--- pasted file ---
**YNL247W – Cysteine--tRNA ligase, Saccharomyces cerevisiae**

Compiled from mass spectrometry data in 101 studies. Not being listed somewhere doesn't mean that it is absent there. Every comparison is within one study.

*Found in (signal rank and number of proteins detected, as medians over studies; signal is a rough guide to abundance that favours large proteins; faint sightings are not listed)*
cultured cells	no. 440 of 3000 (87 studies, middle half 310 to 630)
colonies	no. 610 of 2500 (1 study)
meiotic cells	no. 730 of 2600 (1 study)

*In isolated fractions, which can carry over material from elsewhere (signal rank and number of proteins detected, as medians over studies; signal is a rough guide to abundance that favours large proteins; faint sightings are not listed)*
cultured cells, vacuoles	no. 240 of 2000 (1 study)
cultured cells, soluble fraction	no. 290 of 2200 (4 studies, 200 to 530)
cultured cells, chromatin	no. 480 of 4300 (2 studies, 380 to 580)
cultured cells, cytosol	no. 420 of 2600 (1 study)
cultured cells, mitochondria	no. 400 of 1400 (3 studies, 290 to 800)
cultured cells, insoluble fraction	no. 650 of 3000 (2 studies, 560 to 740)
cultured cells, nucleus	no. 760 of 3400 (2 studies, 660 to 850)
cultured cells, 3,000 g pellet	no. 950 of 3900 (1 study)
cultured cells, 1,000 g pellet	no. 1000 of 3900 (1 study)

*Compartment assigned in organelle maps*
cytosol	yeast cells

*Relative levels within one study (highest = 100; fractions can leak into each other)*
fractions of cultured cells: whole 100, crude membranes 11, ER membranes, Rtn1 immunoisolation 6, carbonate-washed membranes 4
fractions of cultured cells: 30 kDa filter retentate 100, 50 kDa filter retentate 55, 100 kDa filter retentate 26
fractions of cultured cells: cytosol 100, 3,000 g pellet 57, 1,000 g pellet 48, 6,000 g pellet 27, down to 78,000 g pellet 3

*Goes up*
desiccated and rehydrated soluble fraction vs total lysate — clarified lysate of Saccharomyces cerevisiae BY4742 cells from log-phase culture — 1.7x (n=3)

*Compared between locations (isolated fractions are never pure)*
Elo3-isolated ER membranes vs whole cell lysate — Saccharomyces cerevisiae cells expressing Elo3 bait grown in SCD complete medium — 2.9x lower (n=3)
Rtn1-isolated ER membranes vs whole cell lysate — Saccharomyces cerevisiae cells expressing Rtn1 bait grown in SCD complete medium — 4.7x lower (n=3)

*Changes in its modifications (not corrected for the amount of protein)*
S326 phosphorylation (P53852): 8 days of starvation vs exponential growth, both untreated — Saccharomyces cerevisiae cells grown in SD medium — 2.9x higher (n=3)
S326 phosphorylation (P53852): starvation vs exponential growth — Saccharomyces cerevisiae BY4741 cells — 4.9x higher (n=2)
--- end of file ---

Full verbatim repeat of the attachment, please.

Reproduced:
**YNL247W – Cysteine--tRNA ligase, Saccharomyces cerevisiae**

Compiled from mass spectrometry data in 101 studies. Not being listed somewhere doesn't mean that it is absent there. Every comparison is within one study.

*Found in (signal rank and number of proteins detected, as medians over studies; signal is a rough guide to abundance that favours large proteins; faint sightings are not listed)*
cultured cells	no. 440 of 3000 (87 studies, middle half 310 to 630)
colonies	no. 610 of 2500 (1 study)
meiotic cells	no. 730 of 2600 (1 study)

*In isolated fractions, which can carry over material from elsewhere (signal rank and number of proteins detected, as medians over studies; signal is a rough guide to abundance that favours large proteins; faint sightings are not listed)*
cultured cells, vacuoles	no. 240 of 2000 (1 study)
cultured cells, soluble fraction	no. 290 of 2200 (4 studies, 200 to 530)
cultured cells, chromatin	no. 480 of 4300 (2 studies, 380 to 580)
cultured cells, cytosol	no. 420 of 2600 (1 study)
cultured cells, mitochondria	no. 400 of 1400 (3 studies, 290 to 800)
cultured cells, insoluble fraction	no. 650 of 3000 (2 studies, 560 to 740)
cultured cells, nucleus	no. 760 of 3400 (2 studies, 660 to 850)
cultured cells, 3,000 g pellet	no. 950 of 3900 (1 study)
cultured cells, 1,000 g pellet	no. 1000 of 3900 (1 study)

*Compartment assigned in organelle maps*
cytosol	yeast cells

*Relative levels within one study (highest = 100; fractions can leak into each other)*
fractions of cultured cells: whole 100, crude membranes 11, ER membranes, Rtn1 immunoisolation 6, carbonate-washed membranes 4
fractions of cultured cells: 30 kDa filter retentate 100, 50 kDa filter retentate 55, 100 kDa filter retentate 26
fractions of cultured cells: cytosol 100, 3,000 g pellet 57, 1,000 g pellet 48, 6,000 g pellet 27, down to 78,000 g pellet 3

*Goes up*
desiccated and rehydrated soluble fraction vs total lysate — clarified lysate of Saccharomyces cerevisiae BY4742 cells from log-phase culture — 1.7x (n=3)

*Compared between locations (isolated fractions are never pure)*
Elo3-isolated ER membranes vs whole cell lysate — Saccharomyces cerevisiae cells expressing Elo3 bait grown in SCD complete medium — 2.9x lower (n=3)
Rtn1-isolated ER membranes vs whole cell lysate — Saccharomyces cerevisiae cells expressing Rtn1 bait grown in SCD complete medium — 4.7x lower (n=3)

*Changes in its modifications (not corrected for the amount of protein)*
S326 phosphorylation (P53852): 8 days of starvation vs exponential growth, both untreated — Saccharomyces cerevisiae cells grown in SD medium — 2.9x higher (n=3)
S326 phosphorylation (P53852): starvation vs exponential growth — Saccharomyces cerevisiae BY4741 cells — 4.9x higher (n=2)